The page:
HTML and JavaScript only represent one piece of the Microsoft client story. For developers whose skill sets revolve around C#, Visual Basic, or C++, we’ve innovated across both managed and native technologies, spanning their runtimes, libraries, compilers, and UI layers.  Investments developers have made in learning XAML move forward to Windows 8, where Metro style apps can be written using XAML along with C#, Visual Basic, and C++. Windows 8 also supports running existing XAML-based applications with the Windows desktop, and such applications further benefit from underlying feature and performance improvements made in these releases.

Such skill sets also translate to the server, and with significant investments across the Base Class Libraries, ASP.NET, Windows Communication Foundation, ADO.NET, and more, developers with C# and Visual Basic skills can be more impactful than ever.  ASP.NET harnesses both managed code and HTML, enabling you to create broad-reaching Web experiences that span a myriad of device types, all via the same diverse set of development skills, and all via Visual Studio.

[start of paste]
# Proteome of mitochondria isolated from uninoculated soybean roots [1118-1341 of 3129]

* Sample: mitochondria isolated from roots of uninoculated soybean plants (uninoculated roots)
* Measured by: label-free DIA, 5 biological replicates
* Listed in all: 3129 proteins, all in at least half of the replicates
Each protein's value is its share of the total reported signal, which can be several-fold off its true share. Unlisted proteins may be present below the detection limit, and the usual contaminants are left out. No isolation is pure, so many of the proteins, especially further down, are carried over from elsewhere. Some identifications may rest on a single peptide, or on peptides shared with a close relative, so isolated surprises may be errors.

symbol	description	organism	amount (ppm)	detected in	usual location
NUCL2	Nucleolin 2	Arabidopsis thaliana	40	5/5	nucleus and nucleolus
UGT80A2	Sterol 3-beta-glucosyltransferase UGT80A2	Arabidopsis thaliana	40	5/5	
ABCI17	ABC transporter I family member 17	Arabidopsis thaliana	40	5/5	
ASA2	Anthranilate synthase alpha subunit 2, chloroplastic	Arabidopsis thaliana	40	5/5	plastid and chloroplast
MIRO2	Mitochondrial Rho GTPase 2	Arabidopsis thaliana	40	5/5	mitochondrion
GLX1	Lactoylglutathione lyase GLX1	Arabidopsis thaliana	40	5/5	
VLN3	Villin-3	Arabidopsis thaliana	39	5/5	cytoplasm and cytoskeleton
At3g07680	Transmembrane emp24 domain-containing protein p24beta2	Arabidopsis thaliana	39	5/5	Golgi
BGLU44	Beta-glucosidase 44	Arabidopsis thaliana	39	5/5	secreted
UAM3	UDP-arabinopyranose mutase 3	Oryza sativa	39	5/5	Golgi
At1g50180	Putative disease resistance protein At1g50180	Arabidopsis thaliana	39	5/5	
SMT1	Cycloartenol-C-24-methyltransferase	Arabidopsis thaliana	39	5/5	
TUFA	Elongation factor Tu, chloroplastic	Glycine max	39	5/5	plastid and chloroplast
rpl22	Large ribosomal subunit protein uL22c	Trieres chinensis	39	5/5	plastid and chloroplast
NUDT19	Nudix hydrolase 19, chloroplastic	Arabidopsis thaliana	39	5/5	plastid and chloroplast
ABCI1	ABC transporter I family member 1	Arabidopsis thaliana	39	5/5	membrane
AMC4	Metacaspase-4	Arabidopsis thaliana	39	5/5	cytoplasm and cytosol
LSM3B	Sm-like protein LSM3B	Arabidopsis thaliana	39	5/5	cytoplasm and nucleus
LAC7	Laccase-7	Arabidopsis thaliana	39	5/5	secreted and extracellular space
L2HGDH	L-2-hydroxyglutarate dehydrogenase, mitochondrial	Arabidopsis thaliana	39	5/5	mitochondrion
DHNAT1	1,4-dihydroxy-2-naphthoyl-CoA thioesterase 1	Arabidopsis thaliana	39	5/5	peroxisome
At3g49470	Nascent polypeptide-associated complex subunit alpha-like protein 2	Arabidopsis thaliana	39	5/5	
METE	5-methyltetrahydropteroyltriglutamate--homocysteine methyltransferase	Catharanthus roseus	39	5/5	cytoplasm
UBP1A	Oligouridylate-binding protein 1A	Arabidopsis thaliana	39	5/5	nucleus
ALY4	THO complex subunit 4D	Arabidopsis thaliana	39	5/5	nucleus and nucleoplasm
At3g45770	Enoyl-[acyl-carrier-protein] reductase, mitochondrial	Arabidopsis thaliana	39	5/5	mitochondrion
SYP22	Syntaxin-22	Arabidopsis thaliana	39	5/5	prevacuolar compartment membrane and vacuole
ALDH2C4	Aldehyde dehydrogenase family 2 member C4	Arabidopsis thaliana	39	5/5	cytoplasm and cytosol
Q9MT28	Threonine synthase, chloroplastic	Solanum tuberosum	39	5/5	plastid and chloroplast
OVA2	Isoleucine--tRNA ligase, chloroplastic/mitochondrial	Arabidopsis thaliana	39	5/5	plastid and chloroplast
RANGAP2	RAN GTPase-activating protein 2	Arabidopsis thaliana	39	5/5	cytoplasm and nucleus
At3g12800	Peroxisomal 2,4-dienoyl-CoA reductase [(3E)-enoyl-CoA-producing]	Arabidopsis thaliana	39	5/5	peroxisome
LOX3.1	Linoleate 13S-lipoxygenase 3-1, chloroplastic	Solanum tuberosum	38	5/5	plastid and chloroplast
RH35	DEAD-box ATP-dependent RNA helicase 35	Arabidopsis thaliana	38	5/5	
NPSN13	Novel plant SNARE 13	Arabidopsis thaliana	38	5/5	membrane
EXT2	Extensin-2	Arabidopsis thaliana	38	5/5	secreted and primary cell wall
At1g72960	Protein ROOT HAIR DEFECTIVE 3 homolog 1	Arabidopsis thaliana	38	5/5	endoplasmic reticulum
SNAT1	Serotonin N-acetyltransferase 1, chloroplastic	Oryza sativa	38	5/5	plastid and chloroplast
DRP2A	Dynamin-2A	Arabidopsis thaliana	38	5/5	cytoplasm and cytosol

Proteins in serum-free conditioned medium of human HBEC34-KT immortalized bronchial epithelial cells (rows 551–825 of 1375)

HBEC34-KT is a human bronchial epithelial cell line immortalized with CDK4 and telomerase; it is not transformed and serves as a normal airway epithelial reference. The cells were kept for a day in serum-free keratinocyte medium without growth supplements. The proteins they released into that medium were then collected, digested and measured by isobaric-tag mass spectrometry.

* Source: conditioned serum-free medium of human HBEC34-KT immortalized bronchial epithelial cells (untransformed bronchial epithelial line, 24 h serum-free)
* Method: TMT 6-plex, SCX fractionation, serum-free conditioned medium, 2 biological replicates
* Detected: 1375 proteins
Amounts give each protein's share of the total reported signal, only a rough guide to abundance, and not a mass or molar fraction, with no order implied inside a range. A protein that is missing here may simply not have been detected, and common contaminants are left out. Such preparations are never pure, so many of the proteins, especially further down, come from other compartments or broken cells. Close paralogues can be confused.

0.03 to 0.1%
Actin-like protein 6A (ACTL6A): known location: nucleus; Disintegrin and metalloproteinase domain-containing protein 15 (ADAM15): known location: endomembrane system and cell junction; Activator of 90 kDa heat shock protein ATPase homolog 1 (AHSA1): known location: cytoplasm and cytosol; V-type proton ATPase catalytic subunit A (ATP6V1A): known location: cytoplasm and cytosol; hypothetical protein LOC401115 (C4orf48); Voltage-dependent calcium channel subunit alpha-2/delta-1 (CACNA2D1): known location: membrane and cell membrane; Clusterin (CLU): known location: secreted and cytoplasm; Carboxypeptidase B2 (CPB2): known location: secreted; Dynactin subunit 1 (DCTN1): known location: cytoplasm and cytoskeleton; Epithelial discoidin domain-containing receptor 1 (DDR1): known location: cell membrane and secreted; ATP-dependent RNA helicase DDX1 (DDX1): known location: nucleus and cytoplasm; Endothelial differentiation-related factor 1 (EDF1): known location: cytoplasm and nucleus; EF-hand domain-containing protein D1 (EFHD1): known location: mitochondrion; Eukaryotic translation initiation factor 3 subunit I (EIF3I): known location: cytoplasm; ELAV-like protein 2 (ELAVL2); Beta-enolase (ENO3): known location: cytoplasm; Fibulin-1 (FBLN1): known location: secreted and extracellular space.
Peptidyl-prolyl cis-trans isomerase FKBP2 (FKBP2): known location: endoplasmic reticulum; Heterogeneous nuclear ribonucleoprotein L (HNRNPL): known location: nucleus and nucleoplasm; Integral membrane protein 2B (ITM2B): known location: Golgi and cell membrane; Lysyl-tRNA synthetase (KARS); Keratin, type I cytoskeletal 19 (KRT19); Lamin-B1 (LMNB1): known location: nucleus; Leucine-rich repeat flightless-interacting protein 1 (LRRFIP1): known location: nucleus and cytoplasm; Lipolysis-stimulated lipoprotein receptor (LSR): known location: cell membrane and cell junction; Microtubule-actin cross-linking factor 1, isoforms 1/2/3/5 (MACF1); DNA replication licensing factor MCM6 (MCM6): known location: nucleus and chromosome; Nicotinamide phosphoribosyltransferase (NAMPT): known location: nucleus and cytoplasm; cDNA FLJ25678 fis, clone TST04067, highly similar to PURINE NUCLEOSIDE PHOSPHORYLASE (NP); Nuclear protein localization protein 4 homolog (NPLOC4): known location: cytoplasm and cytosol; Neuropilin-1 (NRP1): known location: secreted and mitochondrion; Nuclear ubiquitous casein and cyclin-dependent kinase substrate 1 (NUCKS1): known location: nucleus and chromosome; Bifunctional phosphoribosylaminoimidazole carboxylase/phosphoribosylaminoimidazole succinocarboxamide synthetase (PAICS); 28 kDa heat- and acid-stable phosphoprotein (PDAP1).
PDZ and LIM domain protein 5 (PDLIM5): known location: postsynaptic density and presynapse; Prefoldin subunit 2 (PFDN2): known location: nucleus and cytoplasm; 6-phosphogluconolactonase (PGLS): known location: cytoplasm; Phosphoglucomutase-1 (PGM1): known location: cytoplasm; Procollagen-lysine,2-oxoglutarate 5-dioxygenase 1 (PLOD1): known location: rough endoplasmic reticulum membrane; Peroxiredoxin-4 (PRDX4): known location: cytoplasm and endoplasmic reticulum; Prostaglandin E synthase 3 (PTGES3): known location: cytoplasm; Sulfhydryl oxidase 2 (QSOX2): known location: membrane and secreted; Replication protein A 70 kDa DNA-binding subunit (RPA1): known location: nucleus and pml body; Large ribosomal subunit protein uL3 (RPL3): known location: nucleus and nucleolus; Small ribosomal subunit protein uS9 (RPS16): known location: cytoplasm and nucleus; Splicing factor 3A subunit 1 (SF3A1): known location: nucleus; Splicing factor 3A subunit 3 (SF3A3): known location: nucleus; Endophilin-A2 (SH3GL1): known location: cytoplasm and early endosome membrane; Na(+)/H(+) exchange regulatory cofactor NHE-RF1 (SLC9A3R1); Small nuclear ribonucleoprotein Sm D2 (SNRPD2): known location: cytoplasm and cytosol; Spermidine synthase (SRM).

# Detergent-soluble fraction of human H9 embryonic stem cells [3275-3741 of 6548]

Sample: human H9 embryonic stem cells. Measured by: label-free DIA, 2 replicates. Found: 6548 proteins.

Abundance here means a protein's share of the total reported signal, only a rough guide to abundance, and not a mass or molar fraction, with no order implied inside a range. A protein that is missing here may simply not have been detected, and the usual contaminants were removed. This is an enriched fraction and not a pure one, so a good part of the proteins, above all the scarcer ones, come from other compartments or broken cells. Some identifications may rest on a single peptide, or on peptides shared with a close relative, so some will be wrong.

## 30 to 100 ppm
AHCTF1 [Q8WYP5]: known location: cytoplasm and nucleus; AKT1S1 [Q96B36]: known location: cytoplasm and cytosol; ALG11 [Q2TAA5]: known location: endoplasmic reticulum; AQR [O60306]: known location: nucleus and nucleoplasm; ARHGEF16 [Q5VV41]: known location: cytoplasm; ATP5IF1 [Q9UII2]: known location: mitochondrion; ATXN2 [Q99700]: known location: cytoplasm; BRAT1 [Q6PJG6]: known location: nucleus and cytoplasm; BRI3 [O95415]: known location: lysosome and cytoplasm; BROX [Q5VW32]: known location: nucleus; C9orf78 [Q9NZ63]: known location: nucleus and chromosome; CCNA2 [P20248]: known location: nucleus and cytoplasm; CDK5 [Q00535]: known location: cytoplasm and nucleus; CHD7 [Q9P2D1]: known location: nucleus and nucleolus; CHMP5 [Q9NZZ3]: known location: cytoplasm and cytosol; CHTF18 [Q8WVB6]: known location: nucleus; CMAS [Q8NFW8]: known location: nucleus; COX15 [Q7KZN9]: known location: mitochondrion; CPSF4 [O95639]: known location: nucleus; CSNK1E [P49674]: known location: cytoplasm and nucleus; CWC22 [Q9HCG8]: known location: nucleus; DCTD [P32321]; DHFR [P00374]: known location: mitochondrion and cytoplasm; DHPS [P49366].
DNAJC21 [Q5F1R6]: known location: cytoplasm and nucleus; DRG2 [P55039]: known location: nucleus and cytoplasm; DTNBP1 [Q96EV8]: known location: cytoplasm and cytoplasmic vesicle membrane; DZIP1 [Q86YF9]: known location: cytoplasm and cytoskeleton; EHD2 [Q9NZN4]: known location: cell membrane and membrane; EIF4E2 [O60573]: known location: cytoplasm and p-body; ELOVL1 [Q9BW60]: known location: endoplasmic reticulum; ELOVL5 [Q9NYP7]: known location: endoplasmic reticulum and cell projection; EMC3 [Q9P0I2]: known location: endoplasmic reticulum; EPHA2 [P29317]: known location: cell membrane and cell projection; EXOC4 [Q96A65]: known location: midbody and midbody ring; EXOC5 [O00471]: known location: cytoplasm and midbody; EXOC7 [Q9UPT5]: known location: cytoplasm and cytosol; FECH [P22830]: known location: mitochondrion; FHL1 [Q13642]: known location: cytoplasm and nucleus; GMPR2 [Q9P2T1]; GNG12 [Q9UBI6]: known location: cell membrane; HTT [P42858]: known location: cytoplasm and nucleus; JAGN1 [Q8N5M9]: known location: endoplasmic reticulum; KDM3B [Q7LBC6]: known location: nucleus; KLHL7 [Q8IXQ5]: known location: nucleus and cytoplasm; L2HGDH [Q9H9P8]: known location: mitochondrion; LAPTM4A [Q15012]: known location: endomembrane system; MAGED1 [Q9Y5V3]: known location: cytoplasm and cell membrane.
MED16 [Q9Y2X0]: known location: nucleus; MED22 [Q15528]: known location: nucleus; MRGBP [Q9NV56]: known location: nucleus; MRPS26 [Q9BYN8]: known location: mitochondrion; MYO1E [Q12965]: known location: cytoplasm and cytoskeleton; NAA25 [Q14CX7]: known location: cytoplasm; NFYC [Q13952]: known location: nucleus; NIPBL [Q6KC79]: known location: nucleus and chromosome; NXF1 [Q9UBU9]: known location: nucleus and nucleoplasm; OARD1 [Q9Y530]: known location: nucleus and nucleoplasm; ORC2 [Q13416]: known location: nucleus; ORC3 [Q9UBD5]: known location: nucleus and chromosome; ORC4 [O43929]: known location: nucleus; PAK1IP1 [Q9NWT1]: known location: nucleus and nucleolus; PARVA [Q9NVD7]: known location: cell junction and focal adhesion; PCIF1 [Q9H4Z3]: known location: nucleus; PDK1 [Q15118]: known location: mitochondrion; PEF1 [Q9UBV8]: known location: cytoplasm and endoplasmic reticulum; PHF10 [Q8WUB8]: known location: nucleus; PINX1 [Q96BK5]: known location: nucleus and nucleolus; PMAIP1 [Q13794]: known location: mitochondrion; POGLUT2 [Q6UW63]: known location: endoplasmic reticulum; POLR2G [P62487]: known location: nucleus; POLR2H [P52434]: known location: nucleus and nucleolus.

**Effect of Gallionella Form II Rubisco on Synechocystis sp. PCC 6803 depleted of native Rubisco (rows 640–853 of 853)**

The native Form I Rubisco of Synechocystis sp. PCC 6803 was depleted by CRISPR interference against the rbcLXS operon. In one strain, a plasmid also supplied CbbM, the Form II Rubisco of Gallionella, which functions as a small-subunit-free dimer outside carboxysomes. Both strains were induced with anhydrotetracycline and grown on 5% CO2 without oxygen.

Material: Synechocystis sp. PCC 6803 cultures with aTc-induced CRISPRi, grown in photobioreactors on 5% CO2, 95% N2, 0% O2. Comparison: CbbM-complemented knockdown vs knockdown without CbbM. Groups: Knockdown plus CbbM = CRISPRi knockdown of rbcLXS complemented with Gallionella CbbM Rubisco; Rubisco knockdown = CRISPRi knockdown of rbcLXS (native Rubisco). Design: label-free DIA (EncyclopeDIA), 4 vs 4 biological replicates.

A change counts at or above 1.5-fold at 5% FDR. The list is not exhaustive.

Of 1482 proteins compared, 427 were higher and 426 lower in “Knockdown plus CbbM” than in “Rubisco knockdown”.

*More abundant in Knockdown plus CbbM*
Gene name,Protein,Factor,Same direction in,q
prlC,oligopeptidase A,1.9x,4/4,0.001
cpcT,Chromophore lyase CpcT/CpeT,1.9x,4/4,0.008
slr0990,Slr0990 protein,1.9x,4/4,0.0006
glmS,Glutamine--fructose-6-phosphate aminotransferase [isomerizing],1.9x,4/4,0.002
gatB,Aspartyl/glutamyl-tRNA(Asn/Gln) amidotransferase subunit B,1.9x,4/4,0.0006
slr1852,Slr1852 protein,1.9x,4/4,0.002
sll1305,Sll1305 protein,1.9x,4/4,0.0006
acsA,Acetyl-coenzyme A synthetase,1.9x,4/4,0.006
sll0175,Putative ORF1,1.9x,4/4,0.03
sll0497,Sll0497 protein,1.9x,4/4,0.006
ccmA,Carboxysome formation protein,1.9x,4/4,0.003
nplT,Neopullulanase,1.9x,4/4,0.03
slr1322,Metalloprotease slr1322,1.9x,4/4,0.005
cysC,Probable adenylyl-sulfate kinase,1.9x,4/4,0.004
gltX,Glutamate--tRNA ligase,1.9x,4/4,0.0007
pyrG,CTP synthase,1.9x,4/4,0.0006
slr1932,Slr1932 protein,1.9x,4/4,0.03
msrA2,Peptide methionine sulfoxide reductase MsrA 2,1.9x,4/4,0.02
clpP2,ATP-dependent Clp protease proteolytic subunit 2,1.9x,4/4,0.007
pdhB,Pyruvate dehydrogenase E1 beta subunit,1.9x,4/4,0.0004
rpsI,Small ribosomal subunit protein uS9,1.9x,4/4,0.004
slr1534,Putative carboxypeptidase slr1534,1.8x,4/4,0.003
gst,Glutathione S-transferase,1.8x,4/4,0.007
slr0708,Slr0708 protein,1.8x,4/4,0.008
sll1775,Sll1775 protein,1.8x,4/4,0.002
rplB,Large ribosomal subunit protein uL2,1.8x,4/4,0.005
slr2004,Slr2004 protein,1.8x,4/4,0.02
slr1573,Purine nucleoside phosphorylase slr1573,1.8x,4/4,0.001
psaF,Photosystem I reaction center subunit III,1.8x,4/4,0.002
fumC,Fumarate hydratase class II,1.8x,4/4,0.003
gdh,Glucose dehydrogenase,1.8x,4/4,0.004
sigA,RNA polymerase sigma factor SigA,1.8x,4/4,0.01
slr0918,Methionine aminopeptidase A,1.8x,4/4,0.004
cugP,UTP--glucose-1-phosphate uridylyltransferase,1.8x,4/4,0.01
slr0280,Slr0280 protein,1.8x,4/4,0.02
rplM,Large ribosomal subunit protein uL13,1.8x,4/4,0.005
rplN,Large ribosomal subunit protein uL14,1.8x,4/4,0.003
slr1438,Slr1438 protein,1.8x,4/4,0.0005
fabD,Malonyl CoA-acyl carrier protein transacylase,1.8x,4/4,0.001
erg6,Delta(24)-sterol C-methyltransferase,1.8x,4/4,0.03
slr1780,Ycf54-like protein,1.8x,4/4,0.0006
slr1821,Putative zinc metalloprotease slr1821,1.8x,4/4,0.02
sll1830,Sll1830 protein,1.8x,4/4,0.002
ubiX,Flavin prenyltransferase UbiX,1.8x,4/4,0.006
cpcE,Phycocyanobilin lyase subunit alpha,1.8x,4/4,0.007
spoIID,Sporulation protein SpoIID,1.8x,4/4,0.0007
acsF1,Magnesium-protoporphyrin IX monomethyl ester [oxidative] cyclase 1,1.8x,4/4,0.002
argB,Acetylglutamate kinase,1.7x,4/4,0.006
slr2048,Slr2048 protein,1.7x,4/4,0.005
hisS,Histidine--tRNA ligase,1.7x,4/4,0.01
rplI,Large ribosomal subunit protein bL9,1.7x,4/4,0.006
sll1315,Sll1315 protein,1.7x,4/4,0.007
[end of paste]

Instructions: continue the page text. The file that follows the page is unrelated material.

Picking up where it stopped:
Whether developing new experiences or bringing forward existing ones, new and updated capabilities of Visual Studio will make you more productive and impactful.  If you’re here in Anaheim attending the conference, you’ll have access to these previews today so that you can get started immediately building the next great app for Windows 8.  And whether you’re here at BUILD or reading and viewing remotely, stay tuned… there are many exciting things to come.


Comments (38)

  1. Kamyar says:

    Can't wait to download Win8 Dev preveiw. Visual Studio 2011 could be the best thing happened in my dev life. 🙂

  2. Anonymous Coward says:

    Talk to me about performance.

  3. Ion Singh says:

    What's the version .NET/CLR?

  4. Somasegar says:

    Hi Ion,

    .NET version is 4.5.


  5. Somasegar says:


    There are many sessions this week at //BUILD covering improvements to VS including performance.  Hopefully, you will get a chance to see those in person or on-line.